Avoiding Wrong Turns In Your Prospect Targeting

Avoiding Wrong Turns In Your Prospect Targeting

This article, Avoiding Wrong Turns In Your Prospect Targeting, is part of our Destination RSW Summer Blog Series, designed to help you navigate the hazards encountered on the road to new business.

We’ll have new challenges featured throughout the summer, so be sure to check back in each week for a look at the latest content!

This post, Avoiding Wrong Turns In Your Prospect Targeting, is from our Director Of List Operations, Ellen Jung.

All the prospecting in the world can’t help if you aren’t in the room with right-fit prospects.

If you’re consistently finding yourself speaking to prospects that just don’t gel with your expertise, it’s time to take a fresh look at the verticals, projects, and titles that you want to be riding with as clients.

Knowing Yourself

The first step is to ask yourself is, “Who are you as an agency?”

As you plot your course, you need to think about a few questions:

  1. Are you specialized for one or more industries?
  2. Does your work relate across multiple sectors?
  3. Do you take a different approach than other agencies?
  4. Are you a veteran in your industry?

One RSW client saw consistent success because they were experts in the higher education space and we were able to tailor their lists to focus on the schools that made sense for their work.

Past (Work) is Prologue

Once you have nailed down who you are, you can narrow down the pool of potential target companies to those that would most benefit from your unique strengths and capabilities.

Take stock of where the bulk of your experience lies to determine which industries to focus on; make sure that you’re able to draw a connection from work you’ve done to the companies you’re reaching out to.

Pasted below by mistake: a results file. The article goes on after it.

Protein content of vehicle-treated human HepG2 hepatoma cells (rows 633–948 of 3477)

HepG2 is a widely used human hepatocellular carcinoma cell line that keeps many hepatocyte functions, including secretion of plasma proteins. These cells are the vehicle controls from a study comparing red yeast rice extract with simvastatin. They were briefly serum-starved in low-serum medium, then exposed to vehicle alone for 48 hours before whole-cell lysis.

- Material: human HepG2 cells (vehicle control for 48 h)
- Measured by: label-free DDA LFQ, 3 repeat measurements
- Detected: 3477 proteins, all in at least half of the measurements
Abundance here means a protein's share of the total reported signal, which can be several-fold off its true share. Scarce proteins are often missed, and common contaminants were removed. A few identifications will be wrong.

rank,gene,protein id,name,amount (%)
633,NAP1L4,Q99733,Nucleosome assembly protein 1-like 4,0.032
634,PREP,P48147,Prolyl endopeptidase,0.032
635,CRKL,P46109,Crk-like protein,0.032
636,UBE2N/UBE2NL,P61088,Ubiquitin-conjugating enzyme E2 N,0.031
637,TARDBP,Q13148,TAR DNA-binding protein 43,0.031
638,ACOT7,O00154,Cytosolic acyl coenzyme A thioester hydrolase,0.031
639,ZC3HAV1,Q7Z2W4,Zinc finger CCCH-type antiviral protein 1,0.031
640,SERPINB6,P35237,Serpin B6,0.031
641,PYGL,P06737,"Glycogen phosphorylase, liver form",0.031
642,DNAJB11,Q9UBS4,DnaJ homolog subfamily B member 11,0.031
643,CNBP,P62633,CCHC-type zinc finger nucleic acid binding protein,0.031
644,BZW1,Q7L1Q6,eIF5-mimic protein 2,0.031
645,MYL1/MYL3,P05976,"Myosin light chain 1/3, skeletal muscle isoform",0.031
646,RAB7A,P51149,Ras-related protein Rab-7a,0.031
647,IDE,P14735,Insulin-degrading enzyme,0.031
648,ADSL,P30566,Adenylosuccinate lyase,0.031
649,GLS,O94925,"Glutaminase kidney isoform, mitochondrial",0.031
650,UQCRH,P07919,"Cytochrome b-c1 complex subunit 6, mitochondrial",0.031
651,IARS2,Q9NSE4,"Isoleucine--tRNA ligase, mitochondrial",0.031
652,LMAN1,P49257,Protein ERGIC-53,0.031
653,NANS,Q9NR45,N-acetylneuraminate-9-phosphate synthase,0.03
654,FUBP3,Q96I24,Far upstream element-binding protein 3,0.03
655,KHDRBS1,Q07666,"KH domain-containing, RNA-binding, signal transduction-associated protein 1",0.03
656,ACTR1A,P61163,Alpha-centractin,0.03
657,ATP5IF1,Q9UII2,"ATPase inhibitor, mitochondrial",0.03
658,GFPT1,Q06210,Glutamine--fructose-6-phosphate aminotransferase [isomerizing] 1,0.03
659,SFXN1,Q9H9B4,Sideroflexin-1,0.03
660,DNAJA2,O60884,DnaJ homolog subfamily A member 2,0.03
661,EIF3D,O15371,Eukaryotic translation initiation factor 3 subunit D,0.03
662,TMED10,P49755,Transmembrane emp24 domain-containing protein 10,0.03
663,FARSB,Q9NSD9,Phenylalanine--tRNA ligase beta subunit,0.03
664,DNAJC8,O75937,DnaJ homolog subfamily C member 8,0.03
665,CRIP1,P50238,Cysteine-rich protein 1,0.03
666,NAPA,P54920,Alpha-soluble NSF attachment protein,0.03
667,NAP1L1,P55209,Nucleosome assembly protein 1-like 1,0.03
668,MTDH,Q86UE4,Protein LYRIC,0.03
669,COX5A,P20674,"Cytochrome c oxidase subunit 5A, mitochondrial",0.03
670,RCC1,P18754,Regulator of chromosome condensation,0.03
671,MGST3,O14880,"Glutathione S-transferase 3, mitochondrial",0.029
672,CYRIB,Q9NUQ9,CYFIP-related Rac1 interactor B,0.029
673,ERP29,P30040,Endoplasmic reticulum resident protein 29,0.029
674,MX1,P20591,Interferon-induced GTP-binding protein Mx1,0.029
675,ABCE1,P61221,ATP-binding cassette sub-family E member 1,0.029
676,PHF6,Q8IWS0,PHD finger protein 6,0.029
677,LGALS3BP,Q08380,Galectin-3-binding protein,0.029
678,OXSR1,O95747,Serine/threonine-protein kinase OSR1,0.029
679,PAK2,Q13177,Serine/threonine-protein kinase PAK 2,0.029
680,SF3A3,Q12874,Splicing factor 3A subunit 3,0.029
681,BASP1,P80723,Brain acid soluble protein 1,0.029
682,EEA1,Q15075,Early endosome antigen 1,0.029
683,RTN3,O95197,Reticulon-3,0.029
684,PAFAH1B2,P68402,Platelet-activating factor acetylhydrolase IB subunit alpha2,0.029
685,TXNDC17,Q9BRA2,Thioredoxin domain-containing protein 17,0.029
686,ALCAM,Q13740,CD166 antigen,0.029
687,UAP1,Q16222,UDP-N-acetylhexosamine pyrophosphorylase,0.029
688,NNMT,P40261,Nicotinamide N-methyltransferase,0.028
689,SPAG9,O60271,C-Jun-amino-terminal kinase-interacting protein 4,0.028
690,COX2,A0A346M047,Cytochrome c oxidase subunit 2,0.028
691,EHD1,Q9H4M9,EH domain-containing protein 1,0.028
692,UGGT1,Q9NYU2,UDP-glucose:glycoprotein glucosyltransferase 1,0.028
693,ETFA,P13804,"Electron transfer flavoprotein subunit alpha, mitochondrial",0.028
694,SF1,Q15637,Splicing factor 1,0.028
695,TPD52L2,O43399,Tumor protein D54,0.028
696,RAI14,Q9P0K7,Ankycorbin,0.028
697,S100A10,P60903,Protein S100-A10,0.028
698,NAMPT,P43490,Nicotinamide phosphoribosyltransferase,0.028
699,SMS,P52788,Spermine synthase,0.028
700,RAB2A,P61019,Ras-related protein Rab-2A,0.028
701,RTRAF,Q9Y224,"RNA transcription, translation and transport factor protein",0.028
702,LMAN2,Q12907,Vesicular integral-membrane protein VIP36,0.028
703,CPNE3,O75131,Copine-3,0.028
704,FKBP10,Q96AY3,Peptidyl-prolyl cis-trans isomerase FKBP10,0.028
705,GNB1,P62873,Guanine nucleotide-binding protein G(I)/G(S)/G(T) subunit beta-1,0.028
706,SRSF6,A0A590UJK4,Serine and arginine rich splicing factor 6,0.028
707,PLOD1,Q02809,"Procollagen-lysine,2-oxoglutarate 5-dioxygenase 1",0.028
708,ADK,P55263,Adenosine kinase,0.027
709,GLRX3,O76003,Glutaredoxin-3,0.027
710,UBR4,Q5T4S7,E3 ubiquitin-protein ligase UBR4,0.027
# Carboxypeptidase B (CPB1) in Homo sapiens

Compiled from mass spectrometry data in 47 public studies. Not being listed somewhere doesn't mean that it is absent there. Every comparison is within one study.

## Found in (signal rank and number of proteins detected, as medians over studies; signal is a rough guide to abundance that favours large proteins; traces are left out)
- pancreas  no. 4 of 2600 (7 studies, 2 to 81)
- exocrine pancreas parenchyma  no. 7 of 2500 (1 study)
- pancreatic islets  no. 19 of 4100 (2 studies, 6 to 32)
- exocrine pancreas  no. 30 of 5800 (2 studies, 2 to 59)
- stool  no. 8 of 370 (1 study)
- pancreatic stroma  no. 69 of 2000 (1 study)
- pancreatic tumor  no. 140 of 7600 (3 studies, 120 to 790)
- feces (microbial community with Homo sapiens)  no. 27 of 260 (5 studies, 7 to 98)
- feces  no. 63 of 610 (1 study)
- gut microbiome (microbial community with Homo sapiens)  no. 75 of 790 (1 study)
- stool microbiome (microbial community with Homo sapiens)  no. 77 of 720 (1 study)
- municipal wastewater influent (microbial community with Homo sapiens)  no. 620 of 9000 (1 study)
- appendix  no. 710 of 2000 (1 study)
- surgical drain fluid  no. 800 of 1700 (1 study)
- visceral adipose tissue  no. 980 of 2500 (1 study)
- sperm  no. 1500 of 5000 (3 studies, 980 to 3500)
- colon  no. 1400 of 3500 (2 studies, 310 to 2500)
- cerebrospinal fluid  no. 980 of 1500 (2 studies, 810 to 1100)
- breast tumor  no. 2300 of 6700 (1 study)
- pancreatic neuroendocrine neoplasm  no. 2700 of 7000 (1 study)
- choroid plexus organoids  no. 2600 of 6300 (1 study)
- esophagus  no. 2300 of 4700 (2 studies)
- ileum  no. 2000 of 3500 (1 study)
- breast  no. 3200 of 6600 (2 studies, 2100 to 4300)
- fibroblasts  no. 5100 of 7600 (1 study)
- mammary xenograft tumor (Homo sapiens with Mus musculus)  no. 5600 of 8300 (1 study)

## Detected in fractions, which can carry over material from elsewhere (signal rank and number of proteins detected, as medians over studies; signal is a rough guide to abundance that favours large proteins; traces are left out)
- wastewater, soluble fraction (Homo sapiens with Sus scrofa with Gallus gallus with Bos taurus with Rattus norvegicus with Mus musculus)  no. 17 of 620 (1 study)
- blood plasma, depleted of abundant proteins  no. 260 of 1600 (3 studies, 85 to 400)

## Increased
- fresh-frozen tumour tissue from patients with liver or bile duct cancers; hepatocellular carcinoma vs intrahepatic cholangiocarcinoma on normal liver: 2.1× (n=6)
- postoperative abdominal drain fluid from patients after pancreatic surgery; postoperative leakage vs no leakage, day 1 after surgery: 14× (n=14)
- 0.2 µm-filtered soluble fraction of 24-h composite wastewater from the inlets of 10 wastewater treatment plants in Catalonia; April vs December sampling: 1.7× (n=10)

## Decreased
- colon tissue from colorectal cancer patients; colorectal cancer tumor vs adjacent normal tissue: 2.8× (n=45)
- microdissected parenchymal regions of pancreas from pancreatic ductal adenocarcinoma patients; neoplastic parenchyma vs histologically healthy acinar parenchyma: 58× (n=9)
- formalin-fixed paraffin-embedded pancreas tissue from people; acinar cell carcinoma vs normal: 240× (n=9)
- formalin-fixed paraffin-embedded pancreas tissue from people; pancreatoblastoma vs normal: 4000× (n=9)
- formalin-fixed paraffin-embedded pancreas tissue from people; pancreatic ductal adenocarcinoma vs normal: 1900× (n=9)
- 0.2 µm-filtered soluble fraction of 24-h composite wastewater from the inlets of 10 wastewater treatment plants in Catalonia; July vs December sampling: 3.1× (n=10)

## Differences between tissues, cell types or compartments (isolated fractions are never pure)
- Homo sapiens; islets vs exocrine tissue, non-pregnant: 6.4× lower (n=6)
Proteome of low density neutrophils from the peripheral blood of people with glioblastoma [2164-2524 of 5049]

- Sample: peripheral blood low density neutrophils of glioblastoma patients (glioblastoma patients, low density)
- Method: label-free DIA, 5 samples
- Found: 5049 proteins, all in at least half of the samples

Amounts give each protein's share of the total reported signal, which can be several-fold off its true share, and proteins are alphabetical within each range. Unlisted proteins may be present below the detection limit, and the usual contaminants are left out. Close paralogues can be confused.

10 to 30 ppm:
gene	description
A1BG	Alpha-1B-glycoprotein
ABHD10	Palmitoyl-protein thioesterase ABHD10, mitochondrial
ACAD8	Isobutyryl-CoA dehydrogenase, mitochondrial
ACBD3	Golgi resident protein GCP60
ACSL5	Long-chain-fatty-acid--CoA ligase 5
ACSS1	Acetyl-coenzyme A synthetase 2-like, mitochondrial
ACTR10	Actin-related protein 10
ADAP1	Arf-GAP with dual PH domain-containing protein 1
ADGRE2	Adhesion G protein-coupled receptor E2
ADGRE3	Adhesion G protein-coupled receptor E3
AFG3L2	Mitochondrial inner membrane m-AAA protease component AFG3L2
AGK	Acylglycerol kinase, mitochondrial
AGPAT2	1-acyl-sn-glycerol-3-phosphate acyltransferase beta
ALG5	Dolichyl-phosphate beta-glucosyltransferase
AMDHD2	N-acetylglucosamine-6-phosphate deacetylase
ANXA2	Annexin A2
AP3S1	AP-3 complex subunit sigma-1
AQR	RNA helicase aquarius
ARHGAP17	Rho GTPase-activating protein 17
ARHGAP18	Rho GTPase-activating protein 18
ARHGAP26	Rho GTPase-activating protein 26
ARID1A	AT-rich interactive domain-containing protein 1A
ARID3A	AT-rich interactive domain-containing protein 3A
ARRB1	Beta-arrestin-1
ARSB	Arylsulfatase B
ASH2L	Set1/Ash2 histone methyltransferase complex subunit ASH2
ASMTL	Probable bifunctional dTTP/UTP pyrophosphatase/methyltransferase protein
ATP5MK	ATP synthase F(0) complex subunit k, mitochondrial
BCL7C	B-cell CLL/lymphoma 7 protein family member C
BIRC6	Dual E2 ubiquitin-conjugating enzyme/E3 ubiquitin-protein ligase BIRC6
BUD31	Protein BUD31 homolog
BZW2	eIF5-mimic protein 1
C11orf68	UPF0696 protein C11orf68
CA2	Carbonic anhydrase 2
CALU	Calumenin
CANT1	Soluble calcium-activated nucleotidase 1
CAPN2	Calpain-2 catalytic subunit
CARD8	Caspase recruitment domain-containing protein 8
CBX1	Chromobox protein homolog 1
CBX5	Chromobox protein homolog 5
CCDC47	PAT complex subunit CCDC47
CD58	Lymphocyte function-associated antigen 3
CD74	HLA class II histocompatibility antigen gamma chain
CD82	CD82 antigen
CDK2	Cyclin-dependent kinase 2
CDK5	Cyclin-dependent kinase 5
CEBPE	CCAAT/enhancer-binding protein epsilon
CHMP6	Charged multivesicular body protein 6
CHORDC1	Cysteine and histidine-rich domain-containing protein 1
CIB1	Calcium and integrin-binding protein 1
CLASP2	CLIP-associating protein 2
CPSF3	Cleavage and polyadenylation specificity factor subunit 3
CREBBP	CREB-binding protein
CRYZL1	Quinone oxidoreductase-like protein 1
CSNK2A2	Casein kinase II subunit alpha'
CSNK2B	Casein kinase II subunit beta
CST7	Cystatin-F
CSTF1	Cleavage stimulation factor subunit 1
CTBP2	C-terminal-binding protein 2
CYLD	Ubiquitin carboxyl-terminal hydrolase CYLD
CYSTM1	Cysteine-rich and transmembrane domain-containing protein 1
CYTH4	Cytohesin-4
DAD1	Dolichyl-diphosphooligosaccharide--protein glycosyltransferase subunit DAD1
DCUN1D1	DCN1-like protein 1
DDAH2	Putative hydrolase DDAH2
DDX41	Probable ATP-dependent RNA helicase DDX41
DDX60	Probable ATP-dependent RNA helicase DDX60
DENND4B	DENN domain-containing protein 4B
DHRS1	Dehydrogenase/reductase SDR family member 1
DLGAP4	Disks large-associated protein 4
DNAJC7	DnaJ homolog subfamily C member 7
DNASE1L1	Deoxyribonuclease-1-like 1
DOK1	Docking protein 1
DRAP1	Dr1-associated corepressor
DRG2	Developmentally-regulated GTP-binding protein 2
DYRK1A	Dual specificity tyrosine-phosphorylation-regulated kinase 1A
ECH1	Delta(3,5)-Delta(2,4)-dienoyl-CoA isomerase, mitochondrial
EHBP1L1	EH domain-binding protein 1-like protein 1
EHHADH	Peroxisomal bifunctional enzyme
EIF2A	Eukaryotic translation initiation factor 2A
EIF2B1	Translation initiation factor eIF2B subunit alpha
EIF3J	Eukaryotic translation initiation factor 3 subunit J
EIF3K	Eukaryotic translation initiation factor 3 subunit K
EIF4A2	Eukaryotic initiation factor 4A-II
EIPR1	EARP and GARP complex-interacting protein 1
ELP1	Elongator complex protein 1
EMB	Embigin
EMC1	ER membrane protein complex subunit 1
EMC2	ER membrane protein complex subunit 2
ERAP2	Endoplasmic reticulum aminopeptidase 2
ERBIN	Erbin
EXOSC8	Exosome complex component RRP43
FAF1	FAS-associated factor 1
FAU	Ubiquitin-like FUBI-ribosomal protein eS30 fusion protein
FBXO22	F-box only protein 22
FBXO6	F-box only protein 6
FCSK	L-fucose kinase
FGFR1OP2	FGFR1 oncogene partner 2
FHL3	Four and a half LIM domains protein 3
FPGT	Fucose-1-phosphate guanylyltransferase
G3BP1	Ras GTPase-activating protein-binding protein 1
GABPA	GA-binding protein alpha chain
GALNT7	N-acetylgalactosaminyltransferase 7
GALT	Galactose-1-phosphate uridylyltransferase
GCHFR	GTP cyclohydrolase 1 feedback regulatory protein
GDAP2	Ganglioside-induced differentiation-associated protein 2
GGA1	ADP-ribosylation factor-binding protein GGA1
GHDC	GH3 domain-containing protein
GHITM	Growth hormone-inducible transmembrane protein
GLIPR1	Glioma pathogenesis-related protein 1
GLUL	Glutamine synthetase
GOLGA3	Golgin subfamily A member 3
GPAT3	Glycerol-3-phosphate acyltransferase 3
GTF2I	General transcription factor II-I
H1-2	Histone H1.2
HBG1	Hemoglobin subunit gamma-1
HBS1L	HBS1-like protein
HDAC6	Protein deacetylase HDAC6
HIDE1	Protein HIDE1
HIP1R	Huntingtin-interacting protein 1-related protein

Beyond this matching of capabilities, you should also think about the size of company that makes sense for the work you do.

Using your current clients and past work is a good place to start. Remember that while larger brands are harder to break through, there are often opportunities to crack the door open with smaller project opportunities.

Location, Location, Location

You also need to consider the location of your potential new clients.

Do you want to stay close to home?  Or does your work travel easily to anywhere in our beautiful nation?

We often suggest starting close to home and moving out from there.

This strategy allows you to offer in-person collaboration to clients who prefer a local agency.

Remember that when you target companies in large cities across the country, you are also competing with the local agencies in those metro areas.

That being said, while many brands still see value in the traditional “agency down the street,” the surge of work-from-home solutions due to COVID-19 has created a much more open market for agencies across the country.

What’s in a Title?

The final, and perhaps most underappreciated step in prospect targeting, is selecting the prospects you want to reach out to within your target companies.

Titles are a good guidepost, but be mindful about the roles and levels of responsibility behind them.

Do you need to target the CMO for a discussion about brand development/strategy, or does it make more sense to talk to a Marketing Director about project work?

Ensuring that your outreach is focused on the right titles will increase the chance of having a meaningful conversation that may lead to a working relationship.

If you’re finding a scattershot, one-size-fits-all approach to your prospect list isn’t getting the job done for your agency, you’re not alone.

You need to drill down and find the best fit for you.  If you’ve inadvertently taken a detour along the way, it’s a good time to reassess your course and destination to move that much closer toward your next new business win.